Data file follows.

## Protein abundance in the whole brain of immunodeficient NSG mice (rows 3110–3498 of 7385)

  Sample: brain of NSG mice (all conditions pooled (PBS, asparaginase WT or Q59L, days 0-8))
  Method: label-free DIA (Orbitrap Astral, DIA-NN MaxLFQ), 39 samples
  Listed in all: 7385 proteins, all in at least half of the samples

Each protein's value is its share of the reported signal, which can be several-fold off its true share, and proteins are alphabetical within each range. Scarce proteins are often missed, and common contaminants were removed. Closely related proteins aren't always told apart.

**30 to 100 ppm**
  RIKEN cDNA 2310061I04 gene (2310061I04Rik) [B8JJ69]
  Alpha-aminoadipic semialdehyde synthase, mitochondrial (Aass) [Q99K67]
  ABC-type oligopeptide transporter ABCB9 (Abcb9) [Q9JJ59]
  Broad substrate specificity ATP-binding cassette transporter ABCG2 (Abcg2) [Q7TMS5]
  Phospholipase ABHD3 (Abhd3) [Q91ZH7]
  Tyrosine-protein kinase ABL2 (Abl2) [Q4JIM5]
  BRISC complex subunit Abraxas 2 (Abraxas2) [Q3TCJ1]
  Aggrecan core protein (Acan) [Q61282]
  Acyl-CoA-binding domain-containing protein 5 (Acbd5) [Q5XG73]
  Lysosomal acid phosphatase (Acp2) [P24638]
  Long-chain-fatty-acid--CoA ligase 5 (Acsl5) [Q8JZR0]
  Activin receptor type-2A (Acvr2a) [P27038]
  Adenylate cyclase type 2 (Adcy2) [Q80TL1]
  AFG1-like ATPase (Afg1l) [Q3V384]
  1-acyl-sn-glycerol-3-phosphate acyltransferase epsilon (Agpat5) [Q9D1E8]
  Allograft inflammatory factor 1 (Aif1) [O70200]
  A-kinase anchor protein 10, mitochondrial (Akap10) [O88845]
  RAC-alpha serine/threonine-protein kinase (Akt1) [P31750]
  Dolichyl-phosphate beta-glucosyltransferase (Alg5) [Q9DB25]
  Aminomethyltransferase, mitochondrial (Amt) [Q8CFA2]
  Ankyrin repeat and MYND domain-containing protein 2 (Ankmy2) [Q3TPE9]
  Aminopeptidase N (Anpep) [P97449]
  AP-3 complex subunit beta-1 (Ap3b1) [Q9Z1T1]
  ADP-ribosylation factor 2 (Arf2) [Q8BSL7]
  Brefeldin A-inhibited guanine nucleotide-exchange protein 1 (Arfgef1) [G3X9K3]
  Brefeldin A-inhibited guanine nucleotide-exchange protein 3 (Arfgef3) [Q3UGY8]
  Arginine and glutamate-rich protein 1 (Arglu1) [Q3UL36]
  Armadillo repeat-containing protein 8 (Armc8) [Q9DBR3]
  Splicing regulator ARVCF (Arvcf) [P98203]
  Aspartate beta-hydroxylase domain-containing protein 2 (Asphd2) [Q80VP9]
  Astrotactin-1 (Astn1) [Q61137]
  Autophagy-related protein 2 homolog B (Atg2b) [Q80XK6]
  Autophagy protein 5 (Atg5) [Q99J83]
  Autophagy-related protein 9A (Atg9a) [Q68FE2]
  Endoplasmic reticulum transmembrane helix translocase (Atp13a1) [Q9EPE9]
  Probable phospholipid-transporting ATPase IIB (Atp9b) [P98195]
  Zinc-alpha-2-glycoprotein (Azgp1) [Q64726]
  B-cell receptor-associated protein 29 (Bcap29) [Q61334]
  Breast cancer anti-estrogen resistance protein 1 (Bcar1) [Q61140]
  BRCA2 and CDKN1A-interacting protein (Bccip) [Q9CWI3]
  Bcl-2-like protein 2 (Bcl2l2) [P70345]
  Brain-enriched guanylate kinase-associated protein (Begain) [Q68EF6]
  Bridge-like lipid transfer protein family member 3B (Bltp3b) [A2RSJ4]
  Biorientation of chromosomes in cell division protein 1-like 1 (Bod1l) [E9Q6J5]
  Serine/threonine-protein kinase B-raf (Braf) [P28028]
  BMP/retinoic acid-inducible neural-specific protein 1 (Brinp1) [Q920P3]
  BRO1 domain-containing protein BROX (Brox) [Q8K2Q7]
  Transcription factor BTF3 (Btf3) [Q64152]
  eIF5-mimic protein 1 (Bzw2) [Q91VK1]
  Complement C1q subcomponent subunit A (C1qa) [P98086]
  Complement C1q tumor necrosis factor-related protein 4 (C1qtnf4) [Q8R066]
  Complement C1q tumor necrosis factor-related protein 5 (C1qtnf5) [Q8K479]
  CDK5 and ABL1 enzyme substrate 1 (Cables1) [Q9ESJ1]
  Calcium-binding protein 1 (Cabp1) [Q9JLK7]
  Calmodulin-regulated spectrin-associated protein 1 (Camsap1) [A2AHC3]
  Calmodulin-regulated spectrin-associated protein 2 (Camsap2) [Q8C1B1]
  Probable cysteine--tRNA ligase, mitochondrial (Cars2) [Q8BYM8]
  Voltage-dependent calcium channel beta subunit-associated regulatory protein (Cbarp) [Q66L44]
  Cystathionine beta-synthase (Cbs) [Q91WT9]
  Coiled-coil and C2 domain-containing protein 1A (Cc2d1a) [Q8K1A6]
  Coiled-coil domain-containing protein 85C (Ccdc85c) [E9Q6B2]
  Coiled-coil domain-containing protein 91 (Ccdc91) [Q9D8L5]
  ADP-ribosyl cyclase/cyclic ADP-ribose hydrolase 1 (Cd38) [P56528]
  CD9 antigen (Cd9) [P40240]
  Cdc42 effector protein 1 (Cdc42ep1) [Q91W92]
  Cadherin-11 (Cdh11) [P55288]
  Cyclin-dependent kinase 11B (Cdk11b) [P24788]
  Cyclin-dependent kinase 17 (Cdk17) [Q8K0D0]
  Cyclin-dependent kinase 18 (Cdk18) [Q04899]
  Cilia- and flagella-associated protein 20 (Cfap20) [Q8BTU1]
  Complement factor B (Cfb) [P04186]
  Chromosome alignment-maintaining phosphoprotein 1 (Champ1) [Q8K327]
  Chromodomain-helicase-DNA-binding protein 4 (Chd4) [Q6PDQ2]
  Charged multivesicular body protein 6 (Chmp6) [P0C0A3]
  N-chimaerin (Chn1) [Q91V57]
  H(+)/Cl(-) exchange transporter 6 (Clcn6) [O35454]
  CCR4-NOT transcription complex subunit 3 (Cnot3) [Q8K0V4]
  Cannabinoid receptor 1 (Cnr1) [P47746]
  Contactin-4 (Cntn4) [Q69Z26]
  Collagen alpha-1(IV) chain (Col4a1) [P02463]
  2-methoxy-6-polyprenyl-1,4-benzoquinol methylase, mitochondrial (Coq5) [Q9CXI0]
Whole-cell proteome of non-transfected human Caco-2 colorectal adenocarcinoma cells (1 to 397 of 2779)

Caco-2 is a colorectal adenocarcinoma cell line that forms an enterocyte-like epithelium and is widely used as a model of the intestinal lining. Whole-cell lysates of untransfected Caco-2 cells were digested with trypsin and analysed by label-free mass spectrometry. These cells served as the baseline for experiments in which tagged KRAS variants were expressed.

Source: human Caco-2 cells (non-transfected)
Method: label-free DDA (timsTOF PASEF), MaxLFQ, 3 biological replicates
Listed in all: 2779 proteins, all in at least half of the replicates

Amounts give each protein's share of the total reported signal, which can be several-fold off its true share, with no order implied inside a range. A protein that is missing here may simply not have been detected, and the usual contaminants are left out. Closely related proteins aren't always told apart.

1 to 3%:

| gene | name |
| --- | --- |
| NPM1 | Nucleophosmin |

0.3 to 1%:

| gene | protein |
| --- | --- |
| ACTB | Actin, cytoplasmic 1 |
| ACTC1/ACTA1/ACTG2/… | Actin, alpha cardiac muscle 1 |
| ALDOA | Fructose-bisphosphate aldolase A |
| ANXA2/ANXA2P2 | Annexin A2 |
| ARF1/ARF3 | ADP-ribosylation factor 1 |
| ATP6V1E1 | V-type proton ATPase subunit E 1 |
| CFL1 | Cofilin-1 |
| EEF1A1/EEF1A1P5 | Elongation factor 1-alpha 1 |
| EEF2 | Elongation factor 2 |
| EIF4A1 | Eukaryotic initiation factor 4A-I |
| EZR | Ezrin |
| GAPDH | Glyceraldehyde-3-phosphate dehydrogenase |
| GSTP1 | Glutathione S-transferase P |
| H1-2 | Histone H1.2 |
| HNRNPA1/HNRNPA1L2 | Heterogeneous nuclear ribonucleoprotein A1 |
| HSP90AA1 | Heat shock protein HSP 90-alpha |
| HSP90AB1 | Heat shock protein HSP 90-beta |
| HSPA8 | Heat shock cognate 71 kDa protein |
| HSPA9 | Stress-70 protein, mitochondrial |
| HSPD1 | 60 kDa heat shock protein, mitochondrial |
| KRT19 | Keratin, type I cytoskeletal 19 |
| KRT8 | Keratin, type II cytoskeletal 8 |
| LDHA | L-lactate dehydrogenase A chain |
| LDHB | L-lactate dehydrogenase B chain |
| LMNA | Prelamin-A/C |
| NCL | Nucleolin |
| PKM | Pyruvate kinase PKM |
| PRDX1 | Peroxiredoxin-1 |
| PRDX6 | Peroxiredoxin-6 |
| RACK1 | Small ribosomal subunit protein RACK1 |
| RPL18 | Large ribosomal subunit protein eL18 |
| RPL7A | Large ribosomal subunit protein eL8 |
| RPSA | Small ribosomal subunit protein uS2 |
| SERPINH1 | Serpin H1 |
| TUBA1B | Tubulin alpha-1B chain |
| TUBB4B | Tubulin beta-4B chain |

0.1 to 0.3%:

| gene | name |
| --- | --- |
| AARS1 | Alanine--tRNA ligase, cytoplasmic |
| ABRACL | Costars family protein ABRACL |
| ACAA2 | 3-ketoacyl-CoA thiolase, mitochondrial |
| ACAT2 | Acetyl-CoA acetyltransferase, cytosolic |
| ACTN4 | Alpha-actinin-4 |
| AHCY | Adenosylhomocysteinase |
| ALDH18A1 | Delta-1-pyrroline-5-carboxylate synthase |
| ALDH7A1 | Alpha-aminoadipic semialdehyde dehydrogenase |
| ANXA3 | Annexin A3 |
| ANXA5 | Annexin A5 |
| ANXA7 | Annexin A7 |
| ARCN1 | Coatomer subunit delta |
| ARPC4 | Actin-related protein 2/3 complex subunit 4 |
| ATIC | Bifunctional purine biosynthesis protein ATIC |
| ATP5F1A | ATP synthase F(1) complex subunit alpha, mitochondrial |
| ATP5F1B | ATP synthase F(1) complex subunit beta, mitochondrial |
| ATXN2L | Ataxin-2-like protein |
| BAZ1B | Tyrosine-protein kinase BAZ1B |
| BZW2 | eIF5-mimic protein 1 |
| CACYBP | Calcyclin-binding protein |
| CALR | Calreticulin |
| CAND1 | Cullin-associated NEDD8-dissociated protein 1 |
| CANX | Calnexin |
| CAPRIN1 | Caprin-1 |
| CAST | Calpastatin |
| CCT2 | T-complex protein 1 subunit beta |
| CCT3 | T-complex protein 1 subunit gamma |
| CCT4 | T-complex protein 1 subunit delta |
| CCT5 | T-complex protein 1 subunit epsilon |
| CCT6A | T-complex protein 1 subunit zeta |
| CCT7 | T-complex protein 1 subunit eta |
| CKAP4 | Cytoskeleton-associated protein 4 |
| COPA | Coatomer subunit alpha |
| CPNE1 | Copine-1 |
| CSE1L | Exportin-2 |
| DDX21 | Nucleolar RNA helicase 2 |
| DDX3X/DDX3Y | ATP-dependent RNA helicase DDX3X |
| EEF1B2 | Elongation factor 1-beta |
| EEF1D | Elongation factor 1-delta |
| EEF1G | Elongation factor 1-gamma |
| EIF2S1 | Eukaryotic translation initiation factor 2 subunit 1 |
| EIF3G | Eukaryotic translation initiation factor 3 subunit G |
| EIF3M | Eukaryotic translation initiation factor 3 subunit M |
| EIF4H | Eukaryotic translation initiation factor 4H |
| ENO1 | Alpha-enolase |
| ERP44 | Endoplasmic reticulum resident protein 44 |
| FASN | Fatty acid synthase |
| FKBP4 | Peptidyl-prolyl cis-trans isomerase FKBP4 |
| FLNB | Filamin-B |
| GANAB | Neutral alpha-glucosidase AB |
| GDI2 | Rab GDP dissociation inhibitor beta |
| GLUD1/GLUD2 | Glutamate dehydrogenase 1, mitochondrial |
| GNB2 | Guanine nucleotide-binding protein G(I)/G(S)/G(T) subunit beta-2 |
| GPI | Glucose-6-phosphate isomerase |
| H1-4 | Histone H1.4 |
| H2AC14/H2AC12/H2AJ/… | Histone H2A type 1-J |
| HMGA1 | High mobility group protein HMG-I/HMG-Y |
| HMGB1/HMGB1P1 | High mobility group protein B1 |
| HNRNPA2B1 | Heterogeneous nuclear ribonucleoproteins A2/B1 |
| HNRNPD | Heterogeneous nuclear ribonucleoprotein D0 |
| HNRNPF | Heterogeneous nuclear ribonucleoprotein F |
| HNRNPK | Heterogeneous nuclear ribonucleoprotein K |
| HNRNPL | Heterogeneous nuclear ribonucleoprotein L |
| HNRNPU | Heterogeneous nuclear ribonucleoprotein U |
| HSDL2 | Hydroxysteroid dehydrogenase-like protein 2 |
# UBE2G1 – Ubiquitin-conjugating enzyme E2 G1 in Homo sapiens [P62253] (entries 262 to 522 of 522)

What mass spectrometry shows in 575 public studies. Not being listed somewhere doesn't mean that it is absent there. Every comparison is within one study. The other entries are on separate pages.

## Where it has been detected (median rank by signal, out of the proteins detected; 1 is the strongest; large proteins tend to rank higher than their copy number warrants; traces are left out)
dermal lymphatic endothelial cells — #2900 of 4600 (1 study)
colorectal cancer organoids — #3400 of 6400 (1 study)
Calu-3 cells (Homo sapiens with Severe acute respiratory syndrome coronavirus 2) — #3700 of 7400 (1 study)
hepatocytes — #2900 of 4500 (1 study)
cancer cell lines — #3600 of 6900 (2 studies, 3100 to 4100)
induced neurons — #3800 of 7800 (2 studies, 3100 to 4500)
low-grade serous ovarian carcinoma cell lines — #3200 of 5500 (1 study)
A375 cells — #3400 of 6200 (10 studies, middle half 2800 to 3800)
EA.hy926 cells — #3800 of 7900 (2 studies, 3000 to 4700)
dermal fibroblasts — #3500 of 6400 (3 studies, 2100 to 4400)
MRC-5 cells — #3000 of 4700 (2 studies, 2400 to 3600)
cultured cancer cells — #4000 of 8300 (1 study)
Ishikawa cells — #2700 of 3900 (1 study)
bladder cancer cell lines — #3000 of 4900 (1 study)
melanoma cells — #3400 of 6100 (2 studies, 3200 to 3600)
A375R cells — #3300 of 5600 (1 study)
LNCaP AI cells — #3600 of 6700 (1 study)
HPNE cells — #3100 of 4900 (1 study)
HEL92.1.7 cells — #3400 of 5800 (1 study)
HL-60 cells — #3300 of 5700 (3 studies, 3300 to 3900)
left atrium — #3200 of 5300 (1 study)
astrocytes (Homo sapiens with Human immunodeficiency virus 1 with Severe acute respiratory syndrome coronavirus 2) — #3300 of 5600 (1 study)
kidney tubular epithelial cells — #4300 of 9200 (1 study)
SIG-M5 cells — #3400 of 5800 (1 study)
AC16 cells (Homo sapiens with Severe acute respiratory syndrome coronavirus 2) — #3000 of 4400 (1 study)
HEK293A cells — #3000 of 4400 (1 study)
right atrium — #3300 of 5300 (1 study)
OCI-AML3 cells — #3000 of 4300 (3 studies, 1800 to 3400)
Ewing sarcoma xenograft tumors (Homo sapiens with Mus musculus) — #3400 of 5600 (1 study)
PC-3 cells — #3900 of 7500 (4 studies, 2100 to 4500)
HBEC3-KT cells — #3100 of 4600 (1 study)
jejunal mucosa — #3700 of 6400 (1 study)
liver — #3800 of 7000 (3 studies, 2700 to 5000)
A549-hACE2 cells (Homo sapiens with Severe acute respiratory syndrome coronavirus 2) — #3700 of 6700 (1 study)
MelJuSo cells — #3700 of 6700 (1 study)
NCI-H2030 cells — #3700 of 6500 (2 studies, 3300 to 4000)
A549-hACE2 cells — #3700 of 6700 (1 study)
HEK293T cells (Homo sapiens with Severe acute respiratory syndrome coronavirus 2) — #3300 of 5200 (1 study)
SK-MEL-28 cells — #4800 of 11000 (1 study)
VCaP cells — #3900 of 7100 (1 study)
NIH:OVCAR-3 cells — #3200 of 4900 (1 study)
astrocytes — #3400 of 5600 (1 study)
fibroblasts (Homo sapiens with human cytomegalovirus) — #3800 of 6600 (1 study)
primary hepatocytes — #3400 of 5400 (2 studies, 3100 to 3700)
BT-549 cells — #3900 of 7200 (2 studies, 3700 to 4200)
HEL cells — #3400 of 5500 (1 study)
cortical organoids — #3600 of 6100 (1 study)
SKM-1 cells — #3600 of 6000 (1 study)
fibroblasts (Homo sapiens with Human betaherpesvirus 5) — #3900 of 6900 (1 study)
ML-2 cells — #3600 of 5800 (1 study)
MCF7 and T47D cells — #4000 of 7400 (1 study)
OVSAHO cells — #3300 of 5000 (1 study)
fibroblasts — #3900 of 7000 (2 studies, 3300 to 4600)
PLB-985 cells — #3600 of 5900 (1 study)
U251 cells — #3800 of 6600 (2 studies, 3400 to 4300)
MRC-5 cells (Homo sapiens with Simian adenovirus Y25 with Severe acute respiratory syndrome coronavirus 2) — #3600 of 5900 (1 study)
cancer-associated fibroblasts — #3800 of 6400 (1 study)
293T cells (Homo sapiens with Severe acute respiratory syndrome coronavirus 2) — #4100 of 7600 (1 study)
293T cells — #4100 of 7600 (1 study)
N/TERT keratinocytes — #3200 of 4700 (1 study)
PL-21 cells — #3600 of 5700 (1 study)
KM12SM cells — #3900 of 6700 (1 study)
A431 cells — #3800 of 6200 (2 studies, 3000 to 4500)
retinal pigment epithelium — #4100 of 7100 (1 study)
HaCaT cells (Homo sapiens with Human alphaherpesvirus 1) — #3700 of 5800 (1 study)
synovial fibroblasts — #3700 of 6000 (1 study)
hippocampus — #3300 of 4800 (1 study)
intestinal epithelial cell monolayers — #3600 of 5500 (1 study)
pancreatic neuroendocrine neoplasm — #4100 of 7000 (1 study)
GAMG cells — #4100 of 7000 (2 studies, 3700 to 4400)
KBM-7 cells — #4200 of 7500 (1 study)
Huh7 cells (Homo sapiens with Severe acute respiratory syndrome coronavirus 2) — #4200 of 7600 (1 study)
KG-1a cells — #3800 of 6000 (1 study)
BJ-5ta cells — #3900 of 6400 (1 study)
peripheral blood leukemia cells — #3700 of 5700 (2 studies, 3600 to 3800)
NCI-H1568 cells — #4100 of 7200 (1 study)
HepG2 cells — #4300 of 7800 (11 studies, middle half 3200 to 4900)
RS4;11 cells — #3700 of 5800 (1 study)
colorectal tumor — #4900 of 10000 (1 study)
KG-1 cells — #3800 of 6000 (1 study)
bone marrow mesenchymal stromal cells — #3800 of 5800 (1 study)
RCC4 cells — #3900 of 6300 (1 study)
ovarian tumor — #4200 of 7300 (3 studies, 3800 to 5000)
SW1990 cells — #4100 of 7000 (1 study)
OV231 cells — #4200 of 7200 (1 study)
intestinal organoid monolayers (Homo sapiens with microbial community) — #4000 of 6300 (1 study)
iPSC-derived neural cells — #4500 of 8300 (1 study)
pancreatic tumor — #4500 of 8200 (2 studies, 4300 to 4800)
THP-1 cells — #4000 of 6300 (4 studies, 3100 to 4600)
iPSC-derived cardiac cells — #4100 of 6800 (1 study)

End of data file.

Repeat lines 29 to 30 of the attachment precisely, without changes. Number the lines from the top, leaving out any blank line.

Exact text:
  AP-3 complex subunit beta-1 (Ap3b1) [Q9Z1T1]
  ADP-ribosylation factor 2 (Arf2) [Q8BSL7]